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Elle, along with Alan, is the owner of Spain Buddy and the busy web design business - Spain Web Design by Gandy-Draper. Born a "Norverner", she then spent most of her life "Dann Saff" before moving to Spain in 2006. Elle's loves are Alan, the internet, dogs, good food, and dry white wine - although not necessarily in that order.


  1. Mark Millar
    February 18, 2013 @ 12:41 pm

    Probably not before time, but like many things it has not been thought through. Most Spanish homes have either no, or very little insulation. Traditional building practices have not considered it necessary. Even more recent builds are just block walls under a concrete roof and have, at most 20mm or so of sprayed foam in the cavity and a little more in the roof space, usually just below the tiles so ignoring the loft area completely.


    • Elle
      February 18, 2013 @ 12:53 pm

      Exactly – these certificates won’t be issued automatically…so that €250 – €300 bill might be the least of a property owner’s worries!!
      Nice to hear from you again Mark – always a pleasure! xx


      • Mark Millar
        February 19, 2013 @ 7:59 pm

        Hi Elle,

        Likewise!:-) ( hope I got that the right way round ) I suppose the certificates can be issued – they will just show how inefficient the houses are. The difficulty then comes in how to retrofit insulation. Unlike the UK for example lofts are usually not accessible without major work to open a way through the concrete. Walls I suppose could be filled but with all of the damp problems that Spanish houses suffer anyway, that will make things worse. Of course it will impact on values and if the government then decide to tax inefficient homes it will devalue them further. Lets hope common sense prevails though after 20+ years experience I rather doubt it.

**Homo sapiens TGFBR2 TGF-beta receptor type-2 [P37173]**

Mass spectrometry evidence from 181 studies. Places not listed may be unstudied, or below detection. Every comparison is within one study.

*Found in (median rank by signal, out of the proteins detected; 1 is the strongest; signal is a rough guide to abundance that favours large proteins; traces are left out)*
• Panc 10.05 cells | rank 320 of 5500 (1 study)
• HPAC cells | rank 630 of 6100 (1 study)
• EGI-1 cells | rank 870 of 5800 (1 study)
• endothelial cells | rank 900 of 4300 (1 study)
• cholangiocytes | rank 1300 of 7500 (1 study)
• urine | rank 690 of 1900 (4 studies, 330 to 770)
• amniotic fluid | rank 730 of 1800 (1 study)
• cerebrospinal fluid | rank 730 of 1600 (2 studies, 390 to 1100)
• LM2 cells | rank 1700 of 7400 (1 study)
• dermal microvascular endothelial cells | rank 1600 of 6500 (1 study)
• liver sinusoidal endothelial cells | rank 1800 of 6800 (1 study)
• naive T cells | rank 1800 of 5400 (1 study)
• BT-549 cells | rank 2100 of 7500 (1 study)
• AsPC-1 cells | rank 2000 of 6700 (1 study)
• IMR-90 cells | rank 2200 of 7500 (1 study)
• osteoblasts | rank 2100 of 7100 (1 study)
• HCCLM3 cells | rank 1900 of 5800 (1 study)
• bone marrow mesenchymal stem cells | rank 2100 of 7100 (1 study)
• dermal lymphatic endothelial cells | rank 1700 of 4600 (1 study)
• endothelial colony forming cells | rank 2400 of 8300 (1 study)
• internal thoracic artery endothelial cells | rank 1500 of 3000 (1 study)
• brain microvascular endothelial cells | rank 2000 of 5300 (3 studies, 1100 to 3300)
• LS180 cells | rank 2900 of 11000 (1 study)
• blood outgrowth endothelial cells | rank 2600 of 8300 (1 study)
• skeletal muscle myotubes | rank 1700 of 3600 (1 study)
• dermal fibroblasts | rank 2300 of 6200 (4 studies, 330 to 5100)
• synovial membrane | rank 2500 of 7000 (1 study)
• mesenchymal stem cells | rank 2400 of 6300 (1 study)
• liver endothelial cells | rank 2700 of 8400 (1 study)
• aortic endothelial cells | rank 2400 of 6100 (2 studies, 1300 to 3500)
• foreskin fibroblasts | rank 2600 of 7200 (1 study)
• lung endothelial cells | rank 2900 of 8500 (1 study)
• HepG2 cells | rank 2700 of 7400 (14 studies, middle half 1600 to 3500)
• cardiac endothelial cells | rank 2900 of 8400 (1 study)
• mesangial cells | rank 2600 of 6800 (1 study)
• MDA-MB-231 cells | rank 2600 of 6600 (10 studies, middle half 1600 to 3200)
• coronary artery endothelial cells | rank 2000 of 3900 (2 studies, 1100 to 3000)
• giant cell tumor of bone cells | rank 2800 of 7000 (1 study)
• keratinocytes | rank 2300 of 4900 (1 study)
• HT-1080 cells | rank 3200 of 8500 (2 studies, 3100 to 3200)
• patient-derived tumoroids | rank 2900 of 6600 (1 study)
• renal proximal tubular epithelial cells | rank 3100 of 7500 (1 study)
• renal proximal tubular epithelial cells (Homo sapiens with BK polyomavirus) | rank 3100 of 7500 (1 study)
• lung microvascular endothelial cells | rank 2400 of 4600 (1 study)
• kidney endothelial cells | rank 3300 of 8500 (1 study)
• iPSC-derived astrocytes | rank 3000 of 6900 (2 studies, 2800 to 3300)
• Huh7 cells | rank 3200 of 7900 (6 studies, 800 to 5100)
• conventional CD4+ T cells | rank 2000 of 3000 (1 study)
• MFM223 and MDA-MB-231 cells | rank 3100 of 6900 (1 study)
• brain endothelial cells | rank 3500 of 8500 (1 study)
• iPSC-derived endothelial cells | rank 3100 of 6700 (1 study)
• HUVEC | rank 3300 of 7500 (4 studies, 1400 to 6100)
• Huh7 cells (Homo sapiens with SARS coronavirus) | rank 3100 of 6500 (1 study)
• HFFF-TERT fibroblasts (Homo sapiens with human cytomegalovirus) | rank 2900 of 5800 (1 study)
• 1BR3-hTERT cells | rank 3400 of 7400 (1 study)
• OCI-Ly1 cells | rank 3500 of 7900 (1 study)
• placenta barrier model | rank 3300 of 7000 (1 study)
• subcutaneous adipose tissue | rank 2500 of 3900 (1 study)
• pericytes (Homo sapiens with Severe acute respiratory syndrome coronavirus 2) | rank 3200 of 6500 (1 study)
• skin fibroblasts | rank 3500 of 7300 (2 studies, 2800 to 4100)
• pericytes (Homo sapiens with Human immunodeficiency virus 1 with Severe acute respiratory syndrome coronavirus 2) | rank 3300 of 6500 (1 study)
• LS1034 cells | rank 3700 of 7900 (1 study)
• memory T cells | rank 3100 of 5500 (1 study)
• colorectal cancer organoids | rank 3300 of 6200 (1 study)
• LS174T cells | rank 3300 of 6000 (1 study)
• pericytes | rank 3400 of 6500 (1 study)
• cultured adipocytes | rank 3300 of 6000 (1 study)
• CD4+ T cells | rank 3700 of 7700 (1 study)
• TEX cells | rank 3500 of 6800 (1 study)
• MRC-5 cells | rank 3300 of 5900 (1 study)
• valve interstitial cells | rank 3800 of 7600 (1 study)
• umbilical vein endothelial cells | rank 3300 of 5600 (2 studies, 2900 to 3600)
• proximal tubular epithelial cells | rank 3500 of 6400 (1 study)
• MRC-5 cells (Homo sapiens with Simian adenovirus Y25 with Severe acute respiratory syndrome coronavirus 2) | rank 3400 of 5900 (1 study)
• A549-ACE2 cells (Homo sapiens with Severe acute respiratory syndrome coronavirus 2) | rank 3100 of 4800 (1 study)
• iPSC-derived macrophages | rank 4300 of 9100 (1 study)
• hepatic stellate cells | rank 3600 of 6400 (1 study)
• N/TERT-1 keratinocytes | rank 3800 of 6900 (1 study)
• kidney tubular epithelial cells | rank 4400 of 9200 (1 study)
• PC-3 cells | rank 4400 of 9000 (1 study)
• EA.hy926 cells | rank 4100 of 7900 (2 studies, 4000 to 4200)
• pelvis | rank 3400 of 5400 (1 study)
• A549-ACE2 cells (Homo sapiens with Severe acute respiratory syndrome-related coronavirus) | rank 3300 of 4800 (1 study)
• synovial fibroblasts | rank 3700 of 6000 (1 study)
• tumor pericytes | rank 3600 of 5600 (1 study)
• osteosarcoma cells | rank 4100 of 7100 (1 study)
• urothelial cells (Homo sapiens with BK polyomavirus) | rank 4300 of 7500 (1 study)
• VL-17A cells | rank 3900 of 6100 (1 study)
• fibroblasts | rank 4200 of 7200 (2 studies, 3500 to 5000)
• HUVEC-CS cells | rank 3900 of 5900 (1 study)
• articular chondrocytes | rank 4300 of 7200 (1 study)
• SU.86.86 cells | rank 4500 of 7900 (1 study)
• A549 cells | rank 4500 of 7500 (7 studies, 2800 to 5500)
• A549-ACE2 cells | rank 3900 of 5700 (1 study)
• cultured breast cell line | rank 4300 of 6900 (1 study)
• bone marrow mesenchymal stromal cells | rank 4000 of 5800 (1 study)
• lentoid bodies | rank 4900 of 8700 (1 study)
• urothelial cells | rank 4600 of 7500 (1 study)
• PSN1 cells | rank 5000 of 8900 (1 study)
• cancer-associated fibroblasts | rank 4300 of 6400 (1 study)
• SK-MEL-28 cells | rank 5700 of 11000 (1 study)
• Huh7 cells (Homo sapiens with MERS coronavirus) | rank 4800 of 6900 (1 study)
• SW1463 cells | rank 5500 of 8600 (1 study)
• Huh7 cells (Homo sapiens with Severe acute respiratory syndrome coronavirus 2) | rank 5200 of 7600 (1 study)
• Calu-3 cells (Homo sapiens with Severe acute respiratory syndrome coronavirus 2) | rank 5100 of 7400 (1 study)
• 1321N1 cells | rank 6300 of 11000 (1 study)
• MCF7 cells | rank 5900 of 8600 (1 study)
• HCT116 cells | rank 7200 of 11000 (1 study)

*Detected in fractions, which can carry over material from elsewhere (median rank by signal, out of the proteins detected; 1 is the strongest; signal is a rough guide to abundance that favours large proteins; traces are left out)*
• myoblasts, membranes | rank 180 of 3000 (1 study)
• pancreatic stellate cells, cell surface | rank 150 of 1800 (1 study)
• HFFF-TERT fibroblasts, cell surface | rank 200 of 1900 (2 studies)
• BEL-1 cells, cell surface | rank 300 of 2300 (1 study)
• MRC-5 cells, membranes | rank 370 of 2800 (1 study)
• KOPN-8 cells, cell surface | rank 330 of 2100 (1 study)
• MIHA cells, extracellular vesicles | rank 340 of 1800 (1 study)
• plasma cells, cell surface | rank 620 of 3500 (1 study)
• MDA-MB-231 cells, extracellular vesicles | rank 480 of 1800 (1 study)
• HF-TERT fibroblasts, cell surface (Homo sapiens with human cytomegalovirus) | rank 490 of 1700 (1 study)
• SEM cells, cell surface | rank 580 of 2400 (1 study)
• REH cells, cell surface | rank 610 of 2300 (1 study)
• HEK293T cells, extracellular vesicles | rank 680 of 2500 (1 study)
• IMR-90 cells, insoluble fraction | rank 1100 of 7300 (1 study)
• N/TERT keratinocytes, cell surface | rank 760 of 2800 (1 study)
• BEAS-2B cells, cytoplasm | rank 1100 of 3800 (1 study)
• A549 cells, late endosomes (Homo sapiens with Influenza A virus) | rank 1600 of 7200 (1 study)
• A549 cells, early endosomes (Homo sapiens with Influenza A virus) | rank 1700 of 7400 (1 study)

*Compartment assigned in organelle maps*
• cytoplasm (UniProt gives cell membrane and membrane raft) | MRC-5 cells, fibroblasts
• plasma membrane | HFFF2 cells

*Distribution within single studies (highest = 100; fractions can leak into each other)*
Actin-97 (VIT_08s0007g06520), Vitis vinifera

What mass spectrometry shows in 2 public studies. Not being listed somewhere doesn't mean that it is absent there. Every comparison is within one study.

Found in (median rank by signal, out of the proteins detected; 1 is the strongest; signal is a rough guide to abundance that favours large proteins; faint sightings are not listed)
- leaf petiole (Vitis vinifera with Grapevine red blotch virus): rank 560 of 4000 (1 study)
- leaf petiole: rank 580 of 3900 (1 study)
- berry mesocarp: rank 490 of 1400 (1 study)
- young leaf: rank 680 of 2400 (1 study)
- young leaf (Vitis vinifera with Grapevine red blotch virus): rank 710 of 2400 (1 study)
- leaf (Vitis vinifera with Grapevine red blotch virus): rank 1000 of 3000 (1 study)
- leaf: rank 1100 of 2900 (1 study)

2. Lindsay
    February 19, 2013 @ 3:50 pm

    On the down side this is a sure fire way to knock the housing market – how many of the badly built properties are going to get a decent grade on their certificate, and how many owners will fork out 300€ to be able to sell their house or just decide to defer a while? On a positive note, this may just expose how inefficient a lot of Spanish construction is, and might even be the proverbial rocket they need to start building houses properly!


    • Elle
      February 19, 2013 @ 4:10 pm

      That’s exactly the point, Lindsay. Had Spain fallen into line originally, then the property owners may have had time to budget, upgrade, renovate etc. However… but doing everything at the final hour, it has removed the feasibility of this for a lot of people. Many property owners in Spain are already offering their homes for sale at a very low price to try to remove themselves from the system – they don’t all have a few hundred euros to throw at this.
      Of course – all of this may go away quietly – we’ve seen similar events happen previously. I wonder how many homes actually will come off the market, or even wait for an offer on their property before going through the steps required. x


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